MINNEAPOLIS (WCCO) — Restaurants want permission to do something they’ve never done before: sell beer and wine to go.
Minnesota lawmakers, standing alongside metro-area restaurant owners, shared a bipartisan proposal that, if passed, would allow consumers to buy up to two bottles of wine and 144 ounces of beer.
It would be a temporary fix to address declining sales, lasting as long as restaurants are closed. Customers would need to purchase food with their order.
Jason Saji, the general manager of B52 Burgers and Brew, said his sales are down 80-90% amid the pandemic. He has had to lay-off the majority of his staff.
Right now 16 states allow alcohol to go and some states, like Texas, are even allowing mixed drinks to go.
Although several restaurants have asked for cocktails and liquor to be included to further help boost sales, Rep. Jon Koznick (R – Lakeville) said lawmakers couldn’t quickly agree on how to allow that safely. If this proposal is allowed, restaurants must keep their beer and wine in properly sealed containers.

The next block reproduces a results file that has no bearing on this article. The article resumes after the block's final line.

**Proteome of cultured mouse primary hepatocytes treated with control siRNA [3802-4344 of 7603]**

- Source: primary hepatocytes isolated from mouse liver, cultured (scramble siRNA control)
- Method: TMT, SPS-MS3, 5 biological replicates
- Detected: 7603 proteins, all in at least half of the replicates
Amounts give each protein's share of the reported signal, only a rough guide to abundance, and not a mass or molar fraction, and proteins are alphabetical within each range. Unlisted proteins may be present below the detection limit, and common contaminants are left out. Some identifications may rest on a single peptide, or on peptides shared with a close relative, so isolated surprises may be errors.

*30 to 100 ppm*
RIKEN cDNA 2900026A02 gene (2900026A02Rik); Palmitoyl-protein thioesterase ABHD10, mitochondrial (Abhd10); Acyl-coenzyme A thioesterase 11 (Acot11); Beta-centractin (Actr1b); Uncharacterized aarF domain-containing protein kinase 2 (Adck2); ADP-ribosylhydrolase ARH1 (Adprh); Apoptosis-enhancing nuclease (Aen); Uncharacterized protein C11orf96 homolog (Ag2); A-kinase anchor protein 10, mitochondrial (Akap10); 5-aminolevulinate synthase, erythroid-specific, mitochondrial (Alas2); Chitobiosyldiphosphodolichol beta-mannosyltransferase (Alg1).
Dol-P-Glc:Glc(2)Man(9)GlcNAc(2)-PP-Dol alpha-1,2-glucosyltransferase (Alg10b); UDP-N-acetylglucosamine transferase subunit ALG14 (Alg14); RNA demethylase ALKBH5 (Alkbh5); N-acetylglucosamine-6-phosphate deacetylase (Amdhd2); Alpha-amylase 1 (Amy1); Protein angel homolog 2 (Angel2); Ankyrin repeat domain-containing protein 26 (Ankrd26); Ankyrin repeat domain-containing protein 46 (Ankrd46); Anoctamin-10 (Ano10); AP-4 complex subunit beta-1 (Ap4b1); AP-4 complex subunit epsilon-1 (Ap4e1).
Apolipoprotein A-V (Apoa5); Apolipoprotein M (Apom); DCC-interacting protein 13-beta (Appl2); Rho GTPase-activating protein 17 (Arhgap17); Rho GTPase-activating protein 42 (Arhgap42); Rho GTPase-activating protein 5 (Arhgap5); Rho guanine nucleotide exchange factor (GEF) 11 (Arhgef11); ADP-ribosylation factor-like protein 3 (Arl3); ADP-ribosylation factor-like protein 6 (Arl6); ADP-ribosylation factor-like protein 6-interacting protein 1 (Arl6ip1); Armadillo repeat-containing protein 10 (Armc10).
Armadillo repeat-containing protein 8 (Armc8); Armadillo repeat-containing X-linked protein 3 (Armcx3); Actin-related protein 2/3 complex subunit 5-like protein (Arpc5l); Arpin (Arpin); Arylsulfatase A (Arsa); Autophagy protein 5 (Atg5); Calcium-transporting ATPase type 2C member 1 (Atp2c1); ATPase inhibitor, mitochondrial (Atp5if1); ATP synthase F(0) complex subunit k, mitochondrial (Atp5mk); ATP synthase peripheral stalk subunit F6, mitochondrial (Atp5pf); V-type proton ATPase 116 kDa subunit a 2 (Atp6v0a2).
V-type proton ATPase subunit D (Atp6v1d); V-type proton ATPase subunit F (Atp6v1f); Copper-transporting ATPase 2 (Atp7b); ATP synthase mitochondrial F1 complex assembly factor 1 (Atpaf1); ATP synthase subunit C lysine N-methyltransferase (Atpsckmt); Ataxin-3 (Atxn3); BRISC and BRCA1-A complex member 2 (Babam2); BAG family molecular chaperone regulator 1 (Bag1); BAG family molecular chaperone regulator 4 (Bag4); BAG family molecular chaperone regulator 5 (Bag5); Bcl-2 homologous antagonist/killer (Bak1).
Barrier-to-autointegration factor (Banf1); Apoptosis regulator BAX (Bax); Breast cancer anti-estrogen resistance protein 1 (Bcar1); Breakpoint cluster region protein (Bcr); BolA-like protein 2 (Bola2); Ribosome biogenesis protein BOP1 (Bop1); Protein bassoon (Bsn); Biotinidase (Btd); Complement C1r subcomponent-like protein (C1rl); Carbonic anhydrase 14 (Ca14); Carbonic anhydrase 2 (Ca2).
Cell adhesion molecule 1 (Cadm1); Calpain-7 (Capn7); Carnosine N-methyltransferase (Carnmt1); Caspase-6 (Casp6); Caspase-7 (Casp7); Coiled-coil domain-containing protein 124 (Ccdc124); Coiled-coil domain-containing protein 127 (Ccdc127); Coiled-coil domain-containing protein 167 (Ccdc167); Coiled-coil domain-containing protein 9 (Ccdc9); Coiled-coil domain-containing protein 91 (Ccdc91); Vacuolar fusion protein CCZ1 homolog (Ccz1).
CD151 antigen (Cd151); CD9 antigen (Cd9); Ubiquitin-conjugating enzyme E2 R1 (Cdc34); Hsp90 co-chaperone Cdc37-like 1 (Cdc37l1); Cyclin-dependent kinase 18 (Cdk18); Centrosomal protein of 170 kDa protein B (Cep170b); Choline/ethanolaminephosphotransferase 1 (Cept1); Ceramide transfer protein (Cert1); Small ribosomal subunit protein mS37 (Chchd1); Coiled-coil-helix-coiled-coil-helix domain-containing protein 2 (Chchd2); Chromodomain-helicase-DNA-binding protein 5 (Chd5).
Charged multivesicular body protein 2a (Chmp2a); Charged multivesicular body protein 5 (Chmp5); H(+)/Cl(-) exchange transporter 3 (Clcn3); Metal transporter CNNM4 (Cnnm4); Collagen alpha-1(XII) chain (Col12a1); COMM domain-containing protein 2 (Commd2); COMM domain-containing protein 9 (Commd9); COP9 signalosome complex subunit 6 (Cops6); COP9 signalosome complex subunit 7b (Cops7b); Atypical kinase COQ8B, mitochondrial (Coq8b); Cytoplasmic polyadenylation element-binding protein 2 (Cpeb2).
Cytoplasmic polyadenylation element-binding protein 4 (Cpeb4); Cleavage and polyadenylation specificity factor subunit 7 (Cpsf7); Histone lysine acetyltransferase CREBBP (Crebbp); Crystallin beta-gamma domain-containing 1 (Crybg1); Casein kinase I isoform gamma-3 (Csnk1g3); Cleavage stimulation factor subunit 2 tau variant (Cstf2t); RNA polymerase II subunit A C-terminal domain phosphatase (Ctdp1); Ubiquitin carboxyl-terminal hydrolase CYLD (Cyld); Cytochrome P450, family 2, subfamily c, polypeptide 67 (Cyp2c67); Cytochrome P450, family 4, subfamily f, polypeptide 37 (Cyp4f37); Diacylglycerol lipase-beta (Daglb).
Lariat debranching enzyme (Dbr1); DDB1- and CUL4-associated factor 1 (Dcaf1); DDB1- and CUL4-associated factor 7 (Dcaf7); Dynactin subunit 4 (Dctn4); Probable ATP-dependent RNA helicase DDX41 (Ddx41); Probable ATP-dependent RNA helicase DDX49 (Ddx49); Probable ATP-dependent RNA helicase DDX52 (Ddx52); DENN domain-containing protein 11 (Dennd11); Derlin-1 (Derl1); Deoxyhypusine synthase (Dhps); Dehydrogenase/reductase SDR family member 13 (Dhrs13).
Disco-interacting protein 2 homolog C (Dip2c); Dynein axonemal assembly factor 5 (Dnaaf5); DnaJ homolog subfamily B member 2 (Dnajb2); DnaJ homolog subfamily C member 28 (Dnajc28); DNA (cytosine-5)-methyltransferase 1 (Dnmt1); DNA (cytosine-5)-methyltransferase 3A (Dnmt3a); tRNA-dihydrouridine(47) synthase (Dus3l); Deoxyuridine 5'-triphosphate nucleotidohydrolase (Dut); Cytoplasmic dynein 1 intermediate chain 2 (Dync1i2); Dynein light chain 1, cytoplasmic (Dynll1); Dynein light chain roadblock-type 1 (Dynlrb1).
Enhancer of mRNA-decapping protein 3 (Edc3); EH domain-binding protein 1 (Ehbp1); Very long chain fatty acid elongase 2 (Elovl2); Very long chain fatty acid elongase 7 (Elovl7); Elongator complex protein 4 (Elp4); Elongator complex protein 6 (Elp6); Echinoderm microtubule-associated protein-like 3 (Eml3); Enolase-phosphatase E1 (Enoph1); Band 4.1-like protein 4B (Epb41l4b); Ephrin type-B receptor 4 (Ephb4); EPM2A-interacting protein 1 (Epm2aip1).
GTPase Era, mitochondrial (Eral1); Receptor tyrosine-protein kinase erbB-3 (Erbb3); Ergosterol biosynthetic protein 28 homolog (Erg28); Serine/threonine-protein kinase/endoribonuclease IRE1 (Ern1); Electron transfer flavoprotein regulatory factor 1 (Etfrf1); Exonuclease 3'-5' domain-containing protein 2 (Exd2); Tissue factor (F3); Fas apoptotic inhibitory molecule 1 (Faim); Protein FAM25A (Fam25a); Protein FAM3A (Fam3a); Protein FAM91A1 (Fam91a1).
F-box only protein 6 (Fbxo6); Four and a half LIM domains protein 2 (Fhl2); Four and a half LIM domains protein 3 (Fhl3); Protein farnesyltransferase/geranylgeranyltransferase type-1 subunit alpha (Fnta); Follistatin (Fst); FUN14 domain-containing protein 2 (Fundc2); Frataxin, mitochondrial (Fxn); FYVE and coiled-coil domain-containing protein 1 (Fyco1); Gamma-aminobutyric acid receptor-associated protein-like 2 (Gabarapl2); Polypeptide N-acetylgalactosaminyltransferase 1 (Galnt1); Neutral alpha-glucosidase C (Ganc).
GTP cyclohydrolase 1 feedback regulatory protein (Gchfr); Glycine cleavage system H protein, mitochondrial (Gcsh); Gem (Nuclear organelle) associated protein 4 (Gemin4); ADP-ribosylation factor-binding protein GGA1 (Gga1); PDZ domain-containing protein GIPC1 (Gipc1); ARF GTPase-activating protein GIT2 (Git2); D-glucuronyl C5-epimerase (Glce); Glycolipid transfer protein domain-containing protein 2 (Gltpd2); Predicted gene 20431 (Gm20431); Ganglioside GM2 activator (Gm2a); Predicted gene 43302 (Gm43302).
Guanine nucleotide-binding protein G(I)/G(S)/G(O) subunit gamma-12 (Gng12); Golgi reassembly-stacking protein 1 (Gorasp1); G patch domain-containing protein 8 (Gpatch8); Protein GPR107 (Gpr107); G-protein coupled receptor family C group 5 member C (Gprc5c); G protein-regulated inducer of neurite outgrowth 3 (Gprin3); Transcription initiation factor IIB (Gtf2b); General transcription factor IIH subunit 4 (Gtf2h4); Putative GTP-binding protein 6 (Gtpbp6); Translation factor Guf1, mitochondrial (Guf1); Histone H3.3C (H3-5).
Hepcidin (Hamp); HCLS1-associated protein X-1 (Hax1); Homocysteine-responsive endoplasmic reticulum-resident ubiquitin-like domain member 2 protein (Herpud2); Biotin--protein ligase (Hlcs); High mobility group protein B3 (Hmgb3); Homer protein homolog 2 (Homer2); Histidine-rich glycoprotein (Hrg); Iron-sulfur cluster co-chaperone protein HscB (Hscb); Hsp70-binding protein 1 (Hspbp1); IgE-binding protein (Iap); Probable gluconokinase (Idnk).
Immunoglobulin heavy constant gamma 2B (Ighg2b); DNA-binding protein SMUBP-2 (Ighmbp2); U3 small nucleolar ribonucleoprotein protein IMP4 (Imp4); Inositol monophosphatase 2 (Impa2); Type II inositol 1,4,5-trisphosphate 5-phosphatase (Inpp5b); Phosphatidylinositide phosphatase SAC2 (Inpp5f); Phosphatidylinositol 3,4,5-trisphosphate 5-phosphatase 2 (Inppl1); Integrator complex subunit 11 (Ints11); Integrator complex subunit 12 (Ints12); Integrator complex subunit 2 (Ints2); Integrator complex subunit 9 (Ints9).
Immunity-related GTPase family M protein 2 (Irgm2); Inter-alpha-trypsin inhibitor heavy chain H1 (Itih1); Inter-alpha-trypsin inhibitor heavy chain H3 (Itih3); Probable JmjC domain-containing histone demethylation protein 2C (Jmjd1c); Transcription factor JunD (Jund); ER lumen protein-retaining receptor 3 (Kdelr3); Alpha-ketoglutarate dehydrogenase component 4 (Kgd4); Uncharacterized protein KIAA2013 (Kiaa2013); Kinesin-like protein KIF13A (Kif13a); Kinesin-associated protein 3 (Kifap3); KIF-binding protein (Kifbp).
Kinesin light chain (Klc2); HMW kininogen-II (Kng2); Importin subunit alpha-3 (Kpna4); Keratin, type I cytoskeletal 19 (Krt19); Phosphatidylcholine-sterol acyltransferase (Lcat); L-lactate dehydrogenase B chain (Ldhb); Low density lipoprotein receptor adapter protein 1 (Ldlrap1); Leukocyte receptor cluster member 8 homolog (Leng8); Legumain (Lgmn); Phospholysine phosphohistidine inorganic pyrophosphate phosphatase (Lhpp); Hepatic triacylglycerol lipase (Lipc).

“It would permit bars and restaurants if their dining rooms are closed to have customers purchased 2 bottles of wine or 12, 12-ounce cans of beer or the equivalent,” Koznick said.
Of the more than 400,000 unemployment requests filed, more than 74,000 have come from the food and beverage service industry.
The governor’s current shutdown order extends until May 4 but Mike Jennings, who owns three metro restaurants, isn’t counting on it.
“If you are looking at a May 4 opening date most of us find that very difficult to believe because the pandemic will still be in full force,” Owner of Scoreboard Restaurant, Mike Jennings explained.
Jennings says because many restaurants are sitting on an inventory of beer and wine, allowing them to sell could mean an immediate revenue stream that could mean the difference between surviving the pandemic or not.
Governor Tim Walz said he supports this measure but says the quickest way to get this in place is for the legislature to pass a bill and he would sign it.
And with the legislature back in session to pass COVID-related bills that could happen as soon as Tuesday.